This was a timely one.
Between 2008/09 and 2011/12 we won fourteen out of nineteen possible titles. Our unprecedented success left culés worldwide elated and our head coach exhausted. While over the first half of this season Pep Guardiola spent his time carefully chosing which team he would manage next, Tito Vilanova came, saw and conquered the Liga before the winter break.
27 wins, 2 draws, and 2 losses. The question was no longer whether we would win the league, but whether we would win the triple. When Messi would score his hundredth goal of the season. How long before Xavi would get a 105% pass completion rate and if Tello could break the sound barrier. After our first game against Málaga I wondered if we were peaking too soon. I argued that we still had room for improvement. We seemed unbeatable. Unstoppable. Undefeatable.¹
Now here we are, almost exactly three months later. Our defense beaten to a pulp. Our offense stopped without getting a shot off. Comprehensively defeated. And I’m okay with that. But more on that later.
Librarian Tito spelled out VV, DA, Bartra, Piqué, JA, Busi, Xavi, Ini, Alex, Leo and P. As it turned out, Jupp Heynckes is well versed in Catalan literature.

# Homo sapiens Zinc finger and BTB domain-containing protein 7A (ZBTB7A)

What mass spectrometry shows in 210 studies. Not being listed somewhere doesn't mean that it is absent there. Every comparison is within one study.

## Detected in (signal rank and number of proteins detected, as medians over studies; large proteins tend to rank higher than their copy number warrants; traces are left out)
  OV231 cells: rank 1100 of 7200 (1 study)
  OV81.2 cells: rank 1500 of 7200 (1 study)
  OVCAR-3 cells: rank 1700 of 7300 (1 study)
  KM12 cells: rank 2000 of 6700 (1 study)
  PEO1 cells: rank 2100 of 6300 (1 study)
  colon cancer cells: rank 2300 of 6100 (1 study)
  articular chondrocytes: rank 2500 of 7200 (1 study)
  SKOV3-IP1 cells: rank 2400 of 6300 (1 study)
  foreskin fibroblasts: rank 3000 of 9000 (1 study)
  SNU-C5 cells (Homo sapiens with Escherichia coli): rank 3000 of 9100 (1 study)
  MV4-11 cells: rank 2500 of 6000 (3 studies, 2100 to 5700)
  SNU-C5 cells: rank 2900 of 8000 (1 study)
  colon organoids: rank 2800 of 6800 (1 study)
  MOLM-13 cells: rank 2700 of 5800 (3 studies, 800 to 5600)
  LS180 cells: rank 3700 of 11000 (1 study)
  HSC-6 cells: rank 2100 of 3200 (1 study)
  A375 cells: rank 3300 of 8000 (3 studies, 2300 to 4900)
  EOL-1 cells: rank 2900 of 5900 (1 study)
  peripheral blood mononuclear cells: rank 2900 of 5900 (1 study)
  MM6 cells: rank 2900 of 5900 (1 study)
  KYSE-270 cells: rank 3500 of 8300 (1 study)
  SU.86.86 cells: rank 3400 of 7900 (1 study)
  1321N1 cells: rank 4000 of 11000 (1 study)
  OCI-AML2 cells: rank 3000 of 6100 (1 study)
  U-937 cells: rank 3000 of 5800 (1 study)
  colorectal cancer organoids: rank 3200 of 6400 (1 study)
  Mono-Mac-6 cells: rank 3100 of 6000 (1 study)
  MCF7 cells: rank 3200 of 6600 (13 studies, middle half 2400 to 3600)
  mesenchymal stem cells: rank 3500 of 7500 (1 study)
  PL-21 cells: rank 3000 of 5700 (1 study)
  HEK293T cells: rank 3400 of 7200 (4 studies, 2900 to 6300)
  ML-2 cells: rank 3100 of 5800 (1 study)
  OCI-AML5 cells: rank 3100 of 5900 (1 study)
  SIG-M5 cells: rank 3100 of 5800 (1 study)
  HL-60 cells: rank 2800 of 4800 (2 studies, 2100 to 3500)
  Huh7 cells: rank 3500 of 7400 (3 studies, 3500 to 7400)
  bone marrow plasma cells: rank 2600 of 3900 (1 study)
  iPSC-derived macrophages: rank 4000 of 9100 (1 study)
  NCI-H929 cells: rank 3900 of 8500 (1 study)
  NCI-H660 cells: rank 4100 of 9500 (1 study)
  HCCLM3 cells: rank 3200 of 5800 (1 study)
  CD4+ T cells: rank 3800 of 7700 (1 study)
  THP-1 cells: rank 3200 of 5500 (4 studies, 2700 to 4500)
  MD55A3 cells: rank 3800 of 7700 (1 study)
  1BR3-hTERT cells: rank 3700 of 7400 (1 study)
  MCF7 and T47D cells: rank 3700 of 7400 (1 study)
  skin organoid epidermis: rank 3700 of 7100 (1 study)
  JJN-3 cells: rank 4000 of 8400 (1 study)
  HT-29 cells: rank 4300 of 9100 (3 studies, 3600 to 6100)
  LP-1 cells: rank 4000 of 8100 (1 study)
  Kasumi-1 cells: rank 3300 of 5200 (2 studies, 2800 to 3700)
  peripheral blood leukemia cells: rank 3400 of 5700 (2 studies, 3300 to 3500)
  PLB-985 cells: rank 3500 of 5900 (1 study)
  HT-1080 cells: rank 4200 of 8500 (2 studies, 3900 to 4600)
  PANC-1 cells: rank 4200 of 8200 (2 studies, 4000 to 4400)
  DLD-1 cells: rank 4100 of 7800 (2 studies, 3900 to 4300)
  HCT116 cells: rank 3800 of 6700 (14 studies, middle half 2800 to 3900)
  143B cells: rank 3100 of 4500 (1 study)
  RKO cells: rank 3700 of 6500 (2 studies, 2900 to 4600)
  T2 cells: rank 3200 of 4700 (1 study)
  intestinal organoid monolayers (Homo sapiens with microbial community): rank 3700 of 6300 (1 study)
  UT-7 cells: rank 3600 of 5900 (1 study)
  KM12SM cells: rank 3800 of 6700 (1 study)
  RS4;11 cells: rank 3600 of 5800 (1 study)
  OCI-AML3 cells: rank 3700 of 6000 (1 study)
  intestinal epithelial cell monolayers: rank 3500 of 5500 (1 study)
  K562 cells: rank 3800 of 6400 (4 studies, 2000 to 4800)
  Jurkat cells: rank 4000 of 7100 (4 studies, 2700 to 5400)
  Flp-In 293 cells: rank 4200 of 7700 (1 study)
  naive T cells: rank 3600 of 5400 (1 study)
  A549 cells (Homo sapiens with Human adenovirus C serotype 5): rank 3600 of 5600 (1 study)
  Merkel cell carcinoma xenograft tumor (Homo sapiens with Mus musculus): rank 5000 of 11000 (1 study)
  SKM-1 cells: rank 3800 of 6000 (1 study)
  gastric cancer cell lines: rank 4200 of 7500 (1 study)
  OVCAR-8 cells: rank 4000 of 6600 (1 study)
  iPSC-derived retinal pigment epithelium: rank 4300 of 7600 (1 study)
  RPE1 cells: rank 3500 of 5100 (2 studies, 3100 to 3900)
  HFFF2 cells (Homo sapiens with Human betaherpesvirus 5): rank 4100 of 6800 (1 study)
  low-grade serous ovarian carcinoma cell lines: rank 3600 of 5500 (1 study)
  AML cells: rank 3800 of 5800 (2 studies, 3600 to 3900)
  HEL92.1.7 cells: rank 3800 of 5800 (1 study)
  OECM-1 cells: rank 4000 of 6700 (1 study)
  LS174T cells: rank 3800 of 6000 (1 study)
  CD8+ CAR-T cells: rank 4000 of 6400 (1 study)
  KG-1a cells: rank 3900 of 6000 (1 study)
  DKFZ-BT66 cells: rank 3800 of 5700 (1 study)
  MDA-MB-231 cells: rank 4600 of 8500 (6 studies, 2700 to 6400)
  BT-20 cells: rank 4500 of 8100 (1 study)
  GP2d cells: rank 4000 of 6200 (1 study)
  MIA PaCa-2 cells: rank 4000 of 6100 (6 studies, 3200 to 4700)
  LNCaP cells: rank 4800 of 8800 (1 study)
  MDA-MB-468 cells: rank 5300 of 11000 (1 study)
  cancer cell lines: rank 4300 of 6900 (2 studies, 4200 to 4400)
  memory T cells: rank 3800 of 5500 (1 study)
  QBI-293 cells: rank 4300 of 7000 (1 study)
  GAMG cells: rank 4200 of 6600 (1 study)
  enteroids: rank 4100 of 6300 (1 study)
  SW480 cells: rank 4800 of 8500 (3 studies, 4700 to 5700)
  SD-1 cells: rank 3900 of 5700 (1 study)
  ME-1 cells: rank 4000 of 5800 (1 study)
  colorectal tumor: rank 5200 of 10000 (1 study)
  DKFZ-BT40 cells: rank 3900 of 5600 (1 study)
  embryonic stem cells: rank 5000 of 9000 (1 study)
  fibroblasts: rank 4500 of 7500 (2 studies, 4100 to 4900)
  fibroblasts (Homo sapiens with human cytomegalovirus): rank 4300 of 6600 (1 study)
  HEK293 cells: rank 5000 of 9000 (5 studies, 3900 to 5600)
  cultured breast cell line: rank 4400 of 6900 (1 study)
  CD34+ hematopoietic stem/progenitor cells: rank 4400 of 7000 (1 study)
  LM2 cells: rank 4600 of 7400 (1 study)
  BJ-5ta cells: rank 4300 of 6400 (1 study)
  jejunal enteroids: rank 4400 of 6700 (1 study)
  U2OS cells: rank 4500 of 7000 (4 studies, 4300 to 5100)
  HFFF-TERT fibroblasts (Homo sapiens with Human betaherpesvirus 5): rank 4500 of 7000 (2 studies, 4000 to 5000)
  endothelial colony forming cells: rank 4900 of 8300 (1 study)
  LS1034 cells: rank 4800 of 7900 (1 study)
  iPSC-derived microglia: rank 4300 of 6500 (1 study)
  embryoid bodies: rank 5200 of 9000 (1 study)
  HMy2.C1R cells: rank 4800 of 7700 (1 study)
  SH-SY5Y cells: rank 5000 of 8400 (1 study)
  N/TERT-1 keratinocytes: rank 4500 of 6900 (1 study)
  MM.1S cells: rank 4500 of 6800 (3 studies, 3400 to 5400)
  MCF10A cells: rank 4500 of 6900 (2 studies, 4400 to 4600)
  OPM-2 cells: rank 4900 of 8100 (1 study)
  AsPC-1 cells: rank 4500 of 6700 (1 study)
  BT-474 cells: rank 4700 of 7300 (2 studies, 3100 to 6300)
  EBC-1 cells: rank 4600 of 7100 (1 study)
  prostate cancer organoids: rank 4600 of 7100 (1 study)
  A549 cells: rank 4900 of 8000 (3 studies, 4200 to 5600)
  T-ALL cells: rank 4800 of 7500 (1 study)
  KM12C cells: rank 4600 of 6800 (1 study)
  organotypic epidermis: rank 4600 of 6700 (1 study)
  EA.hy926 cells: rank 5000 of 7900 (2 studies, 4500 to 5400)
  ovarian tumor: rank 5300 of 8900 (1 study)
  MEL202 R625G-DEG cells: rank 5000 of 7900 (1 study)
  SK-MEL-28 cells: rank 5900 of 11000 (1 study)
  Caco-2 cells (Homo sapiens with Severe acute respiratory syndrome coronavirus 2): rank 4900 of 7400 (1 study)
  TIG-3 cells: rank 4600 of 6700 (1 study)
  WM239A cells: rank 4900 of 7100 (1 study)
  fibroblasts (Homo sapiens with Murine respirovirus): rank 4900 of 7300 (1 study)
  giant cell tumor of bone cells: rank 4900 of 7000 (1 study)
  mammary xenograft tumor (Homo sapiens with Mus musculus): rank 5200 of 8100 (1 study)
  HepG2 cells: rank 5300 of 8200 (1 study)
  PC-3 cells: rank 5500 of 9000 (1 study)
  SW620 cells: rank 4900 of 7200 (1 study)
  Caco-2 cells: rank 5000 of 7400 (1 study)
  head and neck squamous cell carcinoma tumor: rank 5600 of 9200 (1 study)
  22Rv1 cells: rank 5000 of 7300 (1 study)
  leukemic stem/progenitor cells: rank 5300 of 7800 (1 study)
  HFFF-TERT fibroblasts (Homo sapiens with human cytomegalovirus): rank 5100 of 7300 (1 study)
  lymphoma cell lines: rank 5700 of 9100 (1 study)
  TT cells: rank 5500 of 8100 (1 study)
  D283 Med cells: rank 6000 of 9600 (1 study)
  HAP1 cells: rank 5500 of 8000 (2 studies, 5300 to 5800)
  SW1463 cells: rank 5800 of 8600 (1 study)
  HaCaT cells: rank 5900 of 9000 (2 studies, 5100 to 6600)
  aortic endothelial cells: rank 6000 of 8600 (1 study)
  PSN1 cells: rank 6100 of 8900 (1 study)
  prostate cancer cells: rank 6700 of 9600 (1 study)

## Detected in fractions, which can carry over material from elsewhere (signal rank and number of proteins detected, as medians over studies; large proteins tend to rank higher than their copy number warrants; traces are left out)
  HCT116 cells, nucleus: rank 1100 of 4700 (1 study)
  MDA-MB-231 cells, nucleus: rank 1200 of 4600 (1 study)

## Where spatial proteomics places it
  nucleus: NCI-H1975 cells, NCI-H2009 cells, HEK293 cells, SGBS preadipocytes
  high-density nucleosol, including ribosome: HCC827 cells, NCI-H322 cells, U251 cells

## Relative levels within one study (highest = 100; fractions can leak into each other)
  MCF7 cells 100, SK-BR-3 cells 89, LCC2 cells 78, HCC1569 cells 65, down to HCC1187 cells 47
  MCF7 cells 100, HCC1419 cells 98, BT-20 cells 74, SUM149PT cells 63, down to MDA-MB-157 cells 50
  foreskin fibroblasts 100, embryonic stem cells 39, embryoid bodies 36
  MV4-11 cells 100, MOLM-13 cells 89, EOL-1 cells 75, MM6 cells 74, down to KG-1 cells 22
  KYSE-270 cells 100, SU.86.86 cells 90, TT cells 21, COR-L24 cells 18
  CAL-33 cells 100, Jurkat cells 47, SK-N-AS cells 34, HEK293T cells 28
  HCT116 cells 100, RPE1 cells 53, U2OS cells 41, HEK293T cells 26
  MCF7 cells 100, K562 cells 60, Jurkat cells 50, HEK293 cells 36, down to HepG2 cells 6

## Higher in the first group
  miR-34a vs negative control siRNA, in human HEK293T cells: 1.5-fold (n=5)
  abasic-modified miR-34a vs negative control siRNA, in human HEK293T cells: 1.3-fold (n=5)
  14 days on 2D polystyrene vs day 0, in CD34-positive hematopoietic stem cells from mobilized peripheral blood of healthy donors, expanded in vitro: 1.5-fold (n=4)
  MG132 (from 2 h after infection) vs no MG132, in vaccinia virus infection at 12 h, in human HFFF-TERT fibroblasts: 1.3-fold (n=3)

The blame game
Offside. Rugby tackle. Run harder. Jump higher. Shoot more. Press, goddarned! When the ball comes at you, you stop it. When you’re not fit, you don’t play. And hey, when the opposing coach says he knows your team like the back of his hand, how about a little surprise in your line-up? I agree and then again I do not. Sometime after the game, Kevin tweeted the exact same thoughts I had after the game had finished:
“When your team gets beaten like that, nobody is to blame. Nobody. And everybody.”²
This was a team loss against a team win. I’m sure people have filled internet comment pages by now talking about how we didn’t play our hearts out and how we didn’t leave our skin all over the pitch. Oh yeah? Name me one player. Mmm, I thought so. Speaking of internet comment pages, if you want to blame anyone, start with ooga aga for predicting that we would win by four goals to zero. Four goals to zero is a ridiculous score.
Of course, it would not even have been 4-0 if it weren’t for the ref. It might have been 4-0 earlier, what with the hand of Piqué and all. And while Müller’s bodycheck on Jordi Alba bordered on the incredulous³, Gomez’s offside was very close. Anyway, the ref did us a favor. This is a good score for us. But more on that later.
The truth is, we looked tired. It could be that we had a rough flight. Or that we have too many first-year daddies in the team. Can you say for sure that Bayern Munich did not have bellhops in lederhosen stomping on the floors above our hotel rooms the whole night? Or maybe, just maybe, we haven’t rotated enough throughout the season.